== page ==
A few scientific articles that made the popular press this weekend also piqued our interest here at CatSynth. They both involve electromagnetic phenomenon – which in our daily world is most commonly observed as light.
So here's a story about light and cats, or rather a cat engineered to glow in the dark:
South Korean scientists have cloned cats that glow red when exposed to ultraviolet rays, an achievement that could help develop cures for human genetic diseases, the Science and Technology Ministry said.
Three Turkish Angora cats were born in January and February through cloning with a gene that produces a red fluorescent protein that makes them glow in dark.
You can read the whole article here. It is quite interesting, though we at CatSynth are not so sure about genetically modified cat concept.
We now move from glow-in-the-dark cats to the field of quantum computing, in which quantum states of electrons are used to store computational values (much like semiconductors are used in conventional computers). From the folks at ZDNet Australia:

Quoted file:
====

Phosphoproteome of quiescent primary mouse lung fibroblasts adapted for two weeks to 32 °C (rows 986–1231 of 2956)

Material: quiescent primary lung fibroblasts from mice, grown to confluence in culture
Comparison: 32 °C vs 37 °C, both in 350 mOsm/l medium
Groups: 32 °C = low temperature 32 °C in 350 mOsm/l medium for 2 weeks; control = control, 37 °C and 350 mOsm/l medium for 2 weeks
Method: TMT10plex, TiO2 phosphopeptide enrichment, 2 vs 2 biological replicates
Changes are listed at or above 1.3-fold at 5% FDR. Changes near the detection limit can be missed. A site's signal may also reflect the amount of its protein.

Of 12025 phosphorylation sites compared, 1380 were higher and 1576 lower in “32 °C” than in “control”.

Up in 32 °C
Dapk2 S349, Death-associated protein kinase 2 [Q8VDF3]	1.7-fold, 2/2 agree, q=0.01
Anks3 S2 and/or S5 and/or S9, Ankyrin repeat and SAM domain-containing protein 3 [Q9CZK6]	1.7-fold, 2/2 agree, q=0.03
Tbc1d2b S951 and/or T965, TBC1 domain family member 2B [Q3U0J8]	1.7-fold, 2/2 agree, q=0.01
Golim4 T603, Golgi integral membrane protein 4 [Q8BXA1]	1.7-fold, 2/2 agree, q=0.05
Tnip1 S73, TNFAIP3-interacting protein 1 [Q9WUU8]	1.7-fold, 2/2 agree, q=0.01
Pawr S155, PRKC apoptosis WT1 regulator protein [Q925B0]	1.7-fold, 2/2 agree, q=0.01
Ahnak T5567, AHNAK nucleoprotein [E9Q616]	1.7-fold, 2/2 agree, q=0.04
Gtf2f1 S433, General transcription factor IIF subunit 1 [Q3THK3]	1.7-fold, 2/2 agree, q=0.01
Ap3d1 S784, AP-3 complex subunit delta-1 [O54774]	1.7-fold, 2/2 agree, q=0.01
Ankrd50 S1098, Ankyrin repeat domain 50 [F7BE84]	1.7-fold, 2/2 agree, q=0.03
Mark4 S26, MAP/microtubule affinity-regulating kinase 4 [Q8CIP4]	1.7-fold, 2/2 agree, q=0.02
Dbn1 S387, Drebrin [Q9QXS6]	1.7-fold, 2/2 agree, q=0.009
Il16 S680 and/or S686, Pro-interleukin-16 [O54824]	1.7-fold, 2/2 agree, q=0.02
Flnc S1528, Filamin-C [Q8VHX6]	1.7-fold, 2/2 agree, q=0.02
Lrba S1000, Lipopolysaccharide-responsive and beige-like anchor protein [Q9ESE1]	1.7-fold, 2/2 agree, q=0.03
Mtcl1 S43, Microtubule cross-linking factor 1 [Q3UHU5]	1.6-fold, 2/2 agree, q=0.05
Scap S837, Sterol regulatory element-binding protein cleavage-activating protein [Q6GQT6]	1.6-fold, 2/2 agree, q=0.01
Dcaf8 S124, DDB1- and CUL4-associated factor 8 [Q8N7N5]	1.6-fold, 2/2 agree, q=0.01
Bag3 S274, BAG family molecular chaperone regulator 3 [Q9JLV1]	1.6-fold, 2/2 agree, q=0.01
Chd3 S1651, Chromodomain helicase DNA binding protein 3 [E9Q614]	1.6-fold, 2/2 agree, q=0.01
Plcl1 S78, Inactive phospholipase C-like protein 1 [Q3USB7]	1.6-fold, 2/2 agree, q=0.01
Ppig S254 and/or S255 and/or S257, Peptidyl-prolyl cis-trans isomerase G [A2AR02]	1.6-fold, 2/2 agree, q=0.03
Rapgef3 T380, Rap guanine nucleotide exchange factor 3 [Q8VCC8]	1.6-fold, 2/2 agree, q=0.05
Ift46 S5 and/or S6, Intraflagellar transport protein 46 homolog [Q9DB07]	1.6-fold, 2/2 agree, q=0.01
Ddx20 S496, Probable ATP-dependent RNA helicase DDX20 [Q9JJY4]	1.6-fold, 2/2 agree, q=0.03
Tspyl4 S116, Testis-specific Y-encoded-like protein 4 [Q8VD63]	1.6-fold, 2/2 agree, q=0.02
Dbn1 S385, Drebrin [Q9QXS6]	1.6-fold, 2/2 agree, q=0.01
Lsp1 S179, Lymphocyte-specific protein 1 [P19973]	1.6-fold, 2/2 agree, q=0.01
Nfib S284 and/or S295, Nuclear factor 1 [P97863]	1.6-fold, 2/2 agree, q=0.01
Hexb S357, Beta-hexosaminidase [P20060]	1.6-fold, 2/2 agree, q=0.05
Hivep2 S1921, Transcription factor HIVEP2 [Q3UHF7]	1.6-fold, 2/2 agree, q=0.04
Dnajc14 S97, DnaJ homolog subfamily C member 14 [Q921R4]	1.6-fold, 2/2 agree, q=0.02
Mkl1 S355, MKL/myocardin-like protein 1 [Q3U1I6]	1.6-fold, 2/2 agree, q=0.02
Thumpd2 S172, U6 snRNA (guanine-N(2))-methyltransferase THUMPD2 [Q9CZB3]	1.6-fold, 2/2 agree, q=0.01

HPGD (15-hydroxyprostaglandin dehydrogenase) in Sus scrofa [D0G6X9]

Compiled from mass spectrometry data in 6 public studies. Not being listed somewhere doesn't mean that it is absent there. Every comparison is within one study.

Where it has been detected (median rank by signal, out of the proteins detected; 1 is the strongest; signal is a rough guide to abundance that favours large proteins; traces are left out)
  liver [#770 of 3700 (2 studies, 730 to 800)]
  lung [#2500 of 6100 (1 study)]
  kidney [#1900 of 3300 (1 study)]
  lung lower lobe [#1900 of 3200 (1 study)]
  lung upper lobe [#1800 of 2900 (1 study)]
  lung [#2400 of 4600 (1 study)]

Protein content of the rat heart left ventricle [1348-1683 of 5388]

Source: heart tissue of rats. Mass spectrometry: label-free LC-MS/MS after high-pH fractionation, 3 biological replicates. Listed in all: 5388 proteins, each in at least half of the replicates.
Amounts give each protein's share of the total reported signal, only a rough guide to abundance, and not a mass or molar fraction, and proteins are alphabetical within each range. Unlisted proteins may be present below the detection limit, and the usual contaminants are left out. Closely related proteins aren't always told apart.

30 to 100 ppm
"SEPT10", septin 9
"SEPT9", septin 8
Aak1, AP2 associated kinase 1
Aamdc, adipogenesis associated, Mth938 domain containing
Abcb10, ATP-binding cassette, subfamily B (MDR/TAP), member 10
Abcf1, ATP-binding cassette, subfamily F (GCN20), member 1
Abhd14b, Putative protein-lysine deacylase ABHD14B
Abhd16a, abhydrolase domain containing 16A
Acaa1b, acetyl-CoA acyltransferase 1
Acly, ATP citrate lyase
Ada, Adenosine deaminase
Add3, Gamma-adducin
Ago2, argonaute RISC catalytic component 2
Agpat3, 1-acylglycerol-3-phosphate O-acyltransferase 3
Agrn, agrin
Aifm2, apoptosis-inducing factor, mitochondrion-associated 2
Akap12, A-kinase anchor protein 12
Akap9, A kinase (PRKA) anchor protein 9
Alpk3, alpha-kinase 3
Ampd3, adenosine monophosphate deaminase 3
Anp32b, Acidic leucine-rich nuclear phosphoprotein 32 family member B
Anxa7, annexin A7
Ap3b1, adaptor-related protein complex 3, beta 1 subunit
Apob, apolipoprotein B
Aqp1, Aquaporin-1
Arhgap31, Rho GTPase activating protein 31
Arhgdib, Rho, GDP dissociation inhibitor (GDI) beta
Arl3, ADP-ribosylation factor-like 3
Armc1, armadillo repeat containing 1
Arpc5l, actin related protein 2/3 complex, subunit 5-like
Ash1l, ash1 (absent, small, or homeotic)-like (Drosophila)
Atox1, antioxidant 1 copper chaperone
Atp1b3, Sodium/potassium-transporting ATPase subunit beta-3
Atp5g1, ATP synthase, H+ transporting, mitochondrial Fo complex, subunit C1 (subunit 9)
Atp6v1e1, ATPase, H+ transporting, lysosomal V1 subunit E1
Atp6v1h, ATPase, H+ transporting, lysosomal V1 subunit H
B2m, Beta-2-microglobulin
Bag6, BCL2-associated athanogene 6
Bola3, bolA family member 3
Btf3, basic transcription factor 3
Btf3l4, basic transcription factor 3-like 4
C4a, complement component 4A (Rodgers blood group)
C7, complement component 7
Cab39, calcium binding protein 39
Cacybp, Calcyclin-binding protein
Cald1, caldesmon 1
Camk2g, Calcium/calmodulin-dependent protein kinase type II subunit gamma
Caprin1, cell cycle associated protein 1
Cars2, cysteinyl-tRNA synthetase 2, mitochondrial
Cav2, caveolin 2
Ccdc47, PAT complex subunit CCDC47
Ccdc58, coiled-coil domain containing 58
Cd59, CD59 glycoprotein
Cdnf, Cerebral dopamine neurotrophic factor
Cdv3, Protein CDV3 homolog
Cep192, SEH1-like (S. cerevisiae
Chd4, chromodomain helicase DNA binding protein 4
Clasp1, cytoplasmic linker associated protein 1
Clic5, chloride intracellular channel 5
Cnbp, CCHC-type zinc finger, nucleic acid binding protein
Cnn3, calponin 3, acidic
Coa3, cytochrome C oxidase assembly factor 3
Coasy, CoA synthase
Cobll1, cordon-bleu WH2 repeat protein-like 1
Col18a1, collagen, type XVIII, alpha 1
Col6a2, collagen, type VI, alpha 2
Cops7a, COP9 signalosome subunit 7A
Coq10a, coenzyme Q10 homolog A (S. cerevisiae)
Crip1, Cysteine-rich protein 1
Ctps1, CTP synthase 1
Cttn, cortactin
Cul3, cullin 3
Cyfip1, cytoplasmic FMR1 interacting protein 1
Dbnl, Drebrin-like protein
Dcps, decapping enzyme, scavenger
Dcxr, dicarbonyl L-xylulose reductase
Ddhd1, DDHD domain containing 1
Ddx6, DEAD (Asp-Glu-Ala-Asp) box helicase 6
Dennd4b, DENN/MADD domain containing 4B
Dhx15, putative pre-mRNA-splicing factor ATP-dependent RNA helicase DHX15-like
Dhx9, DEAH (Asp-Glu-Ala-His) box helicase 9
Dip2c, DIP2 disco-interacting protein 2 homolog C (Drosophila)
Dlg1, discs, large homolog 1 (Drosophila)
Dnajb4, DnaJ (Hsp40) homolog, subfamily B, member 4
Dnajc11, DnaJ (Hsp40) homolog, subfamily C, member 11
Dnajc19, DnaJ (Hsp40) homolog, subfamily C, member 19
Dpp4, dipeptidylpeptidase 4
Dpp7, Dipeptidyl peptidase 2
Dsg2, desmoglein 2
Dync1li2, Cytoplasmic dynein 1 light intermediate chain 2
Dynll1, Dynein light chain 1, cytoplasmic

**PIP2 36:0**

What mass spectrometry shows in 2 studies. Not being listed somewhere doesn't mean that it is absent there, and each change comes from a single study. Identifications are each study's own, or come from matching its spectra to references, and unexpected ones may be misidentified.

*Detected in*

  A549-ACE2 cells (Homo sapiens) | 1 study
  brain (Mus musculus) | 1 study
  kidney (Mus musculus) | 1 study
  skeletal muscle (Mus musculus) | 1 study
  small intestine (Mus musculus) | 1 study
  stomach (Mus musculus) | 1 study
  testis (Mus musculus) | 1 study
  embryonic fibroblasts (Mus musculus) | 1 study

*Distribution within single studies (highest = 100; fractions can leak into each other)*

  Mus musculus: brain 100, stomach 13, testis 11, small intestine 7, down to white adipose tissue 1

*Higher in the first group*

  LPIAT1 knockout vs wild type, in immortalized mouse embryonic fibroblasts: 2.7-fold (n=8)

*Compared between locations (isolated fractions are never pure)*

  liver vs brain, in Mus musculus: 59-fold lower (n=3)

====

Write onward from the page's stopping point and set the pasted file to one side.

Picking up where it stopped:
Researchers from the University of Queensland have taken a significant step in the quest to build a quantum computer, creating a light-based quantum circuit capable of basic calculations and moving quantum computing closer to a becoming a reality.
Theoretically, quantum computers leave even today's most powerful conventional supercomputers in the dust. It has also been long known that hypothetical large scale quantum computers could find the prime roots of large composite numbers, allowing them to “crack” modern data encryption.
This additional computing power is a result of the quantum bits, or “qubits”, upon which quantum computing is based. Qubits are special bits that use the quantum properties of subatomic particles to make calculations. Quantum computers take advantage of a special quantum property called “superposition”, allowing one quantum computer bit to act as many.
Pretty hard core, but those interested are encouraged to read the full article, and maybe a bit more about quantum computing.
Cats of course have a famous history in quantum physics as well…